1. The deepest sense of happiness comes from the feeling that our life matter – matters to us and to others.
    1. Popular media throughout history have often promoted “perfect” stereotypes, trying to influence men and women to achieve ideal bodies.
    1. At the end of a long, busy day, the fit person is the one who still has a spark of energy.
    1. Exercise can give you an inner and outer radiance that makes people notice you.
    1. You’ll look good by looking like you at your very best in the present moment, by feeling comfortable inside your skin, and by heightening your aliveness as a human being!
    1. As you get older, you lose, on average, half a pound of muscle a year.
    1. A full range of motion is important because the number one reason people get old is that they lose flexibility.
    1. Invariably most people can lift more weight in a short range of motion, but only half the weight with a full range of motion.
    1. If you’re exercising using your whole range of motion, within your first month you will start to build muscle.
    1. As research shows, the metabolic rate of muscles is much faster than the metabolic rate of organs.
    1. People who have more muscle burn more calories even at rest.
    1. Muscle takes up less space than fat and looks better. That’s why fit people tend to look better longer.
    1. You don’t need to know the biochemistry of endorphins to know that they make you feel good and that they are triggered by exercise.
    1. All you need to do, three times a week, is make your muscles a little stronger than they were by means of what we call a progressive overload system.
    1. It is motivating to watch your heart rate zones as you work out, to see how many calories you are burning, how far you have cycled, or how efficient your strokes are on the rowing machine.
    1. As adults, it is important we shed any feelings of judgment – any residual feelings of “I don’t measure up.”
    1. You can learn to use the strength-training machines in less than half an hour.
    1. Magazines and TV make money from portraying extreme imperfection or extreme perfection. They will tell you there are a thousand ways to strengthen your biceps. It’s not that complicated!
    1. if we can move from 17 to 30 percent of the population participating in exercise to 40 percent, that will create an enormous jump in positive health outcomes.
    1. Even sex is better if you’re fit.
    1. You will never make yourself happy with someone else’s opinion of what your weight should be.
    1. When it comes to weight, the influence of public media is insidious.
    1. We need to learn to distinguish between a good weight, which is possible for us, and a perfect weight, which doesn’t exist.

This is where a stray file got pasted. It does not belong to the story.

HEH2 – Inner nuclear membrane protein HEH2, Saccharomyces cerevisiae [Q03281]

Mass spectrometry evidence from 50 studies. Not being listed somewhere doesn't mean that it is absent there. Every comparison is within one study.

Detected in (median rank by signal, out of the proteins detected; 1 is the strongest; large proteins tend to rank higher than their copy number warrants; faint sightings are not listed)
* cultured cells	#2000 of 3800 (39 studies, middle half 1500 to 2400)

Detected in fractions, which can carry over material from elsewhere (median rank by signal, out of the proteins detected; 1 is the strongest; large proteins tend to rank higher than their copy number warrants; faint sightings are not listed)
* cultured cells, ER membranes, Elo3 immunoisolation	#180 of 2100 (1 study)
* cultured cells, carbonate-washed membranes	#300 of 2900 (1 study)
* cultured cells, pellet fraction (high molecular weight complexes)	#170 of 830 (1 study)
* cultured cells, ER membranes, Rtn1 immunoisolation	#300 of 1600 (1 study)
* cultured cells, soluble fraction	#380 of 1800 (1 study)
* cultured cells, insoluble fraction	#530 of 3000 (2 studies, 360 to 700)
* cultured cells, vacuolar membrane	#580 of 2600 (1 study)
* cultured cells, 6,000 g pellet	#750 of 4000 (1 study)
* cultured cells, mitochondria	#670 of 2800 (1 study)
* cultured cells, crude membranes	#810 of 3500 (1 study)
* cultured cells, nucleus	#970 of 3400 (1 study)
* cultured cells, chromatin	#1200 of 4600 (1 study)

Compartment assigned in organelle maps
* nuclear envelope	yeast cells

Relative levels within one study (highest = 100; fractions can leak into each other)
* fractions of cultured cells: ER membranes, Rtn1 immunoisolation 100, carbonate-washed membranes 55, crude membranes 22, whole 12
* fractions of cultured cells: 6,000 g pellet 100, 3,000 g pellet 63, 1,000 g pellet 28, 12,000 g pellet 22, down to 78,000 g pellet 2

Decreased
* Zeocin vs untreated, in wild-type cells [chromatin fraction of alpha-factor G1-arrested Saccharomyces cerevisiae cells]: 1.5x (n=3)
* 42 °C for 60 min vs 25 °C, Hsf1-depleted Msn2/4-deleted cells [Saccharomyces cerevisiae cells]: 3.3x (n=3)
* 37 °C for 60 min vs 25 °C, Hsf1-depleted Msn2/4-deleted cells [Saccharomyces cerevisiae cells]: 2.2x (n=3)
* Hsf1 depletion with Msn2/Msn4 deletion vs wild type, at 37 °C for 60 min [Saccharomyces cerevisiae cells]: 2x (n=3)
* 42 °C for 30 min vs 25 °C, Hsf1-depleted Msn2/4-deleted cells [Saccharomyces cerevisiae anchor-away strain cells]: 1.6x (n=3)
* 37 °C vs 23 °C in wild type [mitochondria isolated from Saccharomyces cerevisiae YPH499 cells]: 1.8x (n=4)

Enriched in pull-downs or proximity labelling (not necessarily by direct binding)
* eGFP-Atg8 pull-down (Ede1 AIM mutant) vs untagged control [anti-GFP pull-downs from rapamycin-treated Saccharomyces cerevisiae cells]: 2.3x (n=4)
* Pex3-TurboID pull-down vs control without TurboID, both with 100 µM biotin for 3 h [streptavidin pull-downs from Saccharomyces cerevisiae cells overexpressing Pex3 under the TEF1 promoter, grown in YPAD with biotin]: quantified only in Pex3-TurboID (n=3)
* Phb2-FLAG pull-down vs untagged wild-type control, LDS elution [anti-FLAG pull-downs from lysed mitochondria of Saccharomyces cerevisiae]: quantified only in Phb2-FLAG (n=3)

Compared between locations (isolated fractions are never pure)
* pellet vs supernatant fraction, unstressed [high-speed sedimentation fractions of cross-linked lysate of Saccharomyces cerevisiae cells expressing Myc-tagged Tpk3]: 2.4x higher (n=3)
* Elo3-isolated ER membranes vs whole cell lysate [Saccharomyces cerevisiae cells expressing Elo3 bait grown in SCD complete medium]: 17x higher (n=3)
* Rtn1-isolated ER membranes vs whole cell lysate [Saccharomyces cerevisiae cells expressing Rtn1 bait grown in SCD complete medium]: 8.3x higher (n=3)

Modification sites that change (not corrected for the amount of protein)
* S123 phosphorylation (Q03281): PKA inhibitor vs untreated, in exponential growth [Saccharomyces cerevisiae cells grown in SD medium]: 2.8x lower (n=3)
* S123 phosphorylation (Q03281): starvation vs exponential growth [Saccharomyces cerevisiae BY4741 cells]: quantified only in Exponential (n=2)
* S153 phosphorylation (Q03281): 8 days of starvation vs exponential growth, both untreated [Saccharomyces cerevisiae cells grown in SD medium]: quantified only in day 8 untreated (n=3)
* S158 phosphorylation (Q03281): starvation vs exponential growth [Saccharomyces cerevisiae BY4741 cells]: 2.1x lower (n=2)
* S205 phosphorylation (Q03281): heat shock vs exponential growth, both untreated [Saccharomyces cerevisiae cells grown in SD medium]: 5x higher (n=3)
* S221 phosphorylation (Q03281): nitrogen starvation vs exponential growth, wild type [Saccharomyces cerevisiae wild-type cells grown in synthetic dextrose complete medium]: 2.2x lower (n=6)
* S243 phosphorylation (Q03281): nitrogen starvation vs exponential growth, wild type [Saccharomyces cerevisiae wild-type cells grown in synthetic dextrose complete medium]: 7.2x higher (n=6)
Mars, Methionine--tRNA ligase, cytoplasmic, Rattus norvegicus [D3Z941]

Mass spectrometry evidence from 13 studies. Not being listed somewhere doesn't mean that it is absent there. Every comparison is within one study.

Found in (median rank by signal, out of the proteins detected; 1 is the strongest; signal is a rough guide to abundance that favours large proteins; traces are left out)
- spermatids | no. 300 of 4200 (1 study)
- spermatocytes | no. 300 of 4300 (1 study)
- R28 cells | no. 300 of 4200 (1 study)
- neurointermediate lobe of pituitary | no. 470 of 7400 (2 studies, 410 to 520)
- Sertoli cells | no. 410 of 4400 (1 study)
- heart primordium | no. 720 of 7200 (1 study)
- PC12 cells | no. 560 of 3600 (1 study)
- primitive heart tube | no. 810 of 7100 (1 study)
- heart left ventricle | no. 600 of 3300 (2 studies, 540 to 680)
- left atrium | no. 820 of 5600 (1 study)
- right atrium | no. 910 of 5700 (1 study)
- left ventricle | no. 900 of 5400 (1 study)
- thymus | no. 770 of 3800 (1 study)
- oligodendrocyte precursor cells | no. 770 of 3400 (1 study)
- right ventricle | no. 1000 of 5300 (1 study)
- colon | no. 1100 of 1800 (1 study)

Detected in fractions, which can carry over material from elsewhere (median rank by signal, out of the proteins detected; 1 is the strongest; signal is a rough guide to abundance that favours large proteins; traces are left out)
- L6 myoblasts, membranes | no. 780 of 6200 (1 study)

1. One of the misconceptions about exercise and weight control is that you need to do a lot of cardiovascular training to burn calories.
    1. You also need exercises that build muscle, because muscles burn calories all the time.
    1. Any weight-control group or program that doesn’t encourage exercise is not telling the whole story.
    1. It was the motorcycle accident and my subsequent experiences as a competitive athlete that led me to the business I am in now.
    1. Think of an injury as an opportunity to discover more about yourself.
    1. I consider that my arthritis made my business successful. It made me a happier, more caring person.
    1. A happy life is not a life devoid of grief, loss, or disappointment.
    1. Light can’t exist without dark, up cannot exist without down, and happy cannot exist without sad.
    1. As I look at my childhood, I realize that my father’s death contributed to my becoming a more compassionate person as an adult.
    1. if you’ve never been disappointed, if you’ve never failed, if you’ve never tried hard and didn’t achieve what you wanted, then you will never understand happiness.
    1. I think the people tho tell me they have never felt disappointment probably don’t care deeply about anything.
    1. I’ve established these core values in my business: happiness, integrity, trust, personal fitness, passion, and peak attitude.
    1. Anytime you say yes to something, you say no to something else.
    1. This mental clarity arising from regular fitness helps fit people be more productive, make more money, and lead happier lives.
    1. Children who exercise during the school day will be happier, readier to learn, and healthier overall.
    1. Teachers have an opportunity to be role models to their students, supporting a culture that includes exercise in their daily lives.
    1. I think the path to happiness is the balance of dreams and reality.
    1. There are three stages to becoming fit:
    1. The first sage is to stop getting worse.
    1. The second stage is to begin reversing the damage.
    1. The third stage is simply maintenance.
    1. A training routine for good health and fitness should always be done in cycles. Think of it ias waves on a beach, coming one after another.
    1. Magazine publishers can’t sell magazines to you if you think you’re OK.
  1. If you’ve always wanted to do something, and the opportunity arises to do it, then do it.

About GoodLife Fitness

When GoodLife first opened in 1979 in London, Ontario, it was a small fitness club measuring just 2,000 square feet. Now, in 2015, GoodLife has over 350 clubs, stretching from Newfoundland to British Columbia, more than 1.2 million members, and over 13,000 staff. One in every 34 Canadians is a GoodLife member.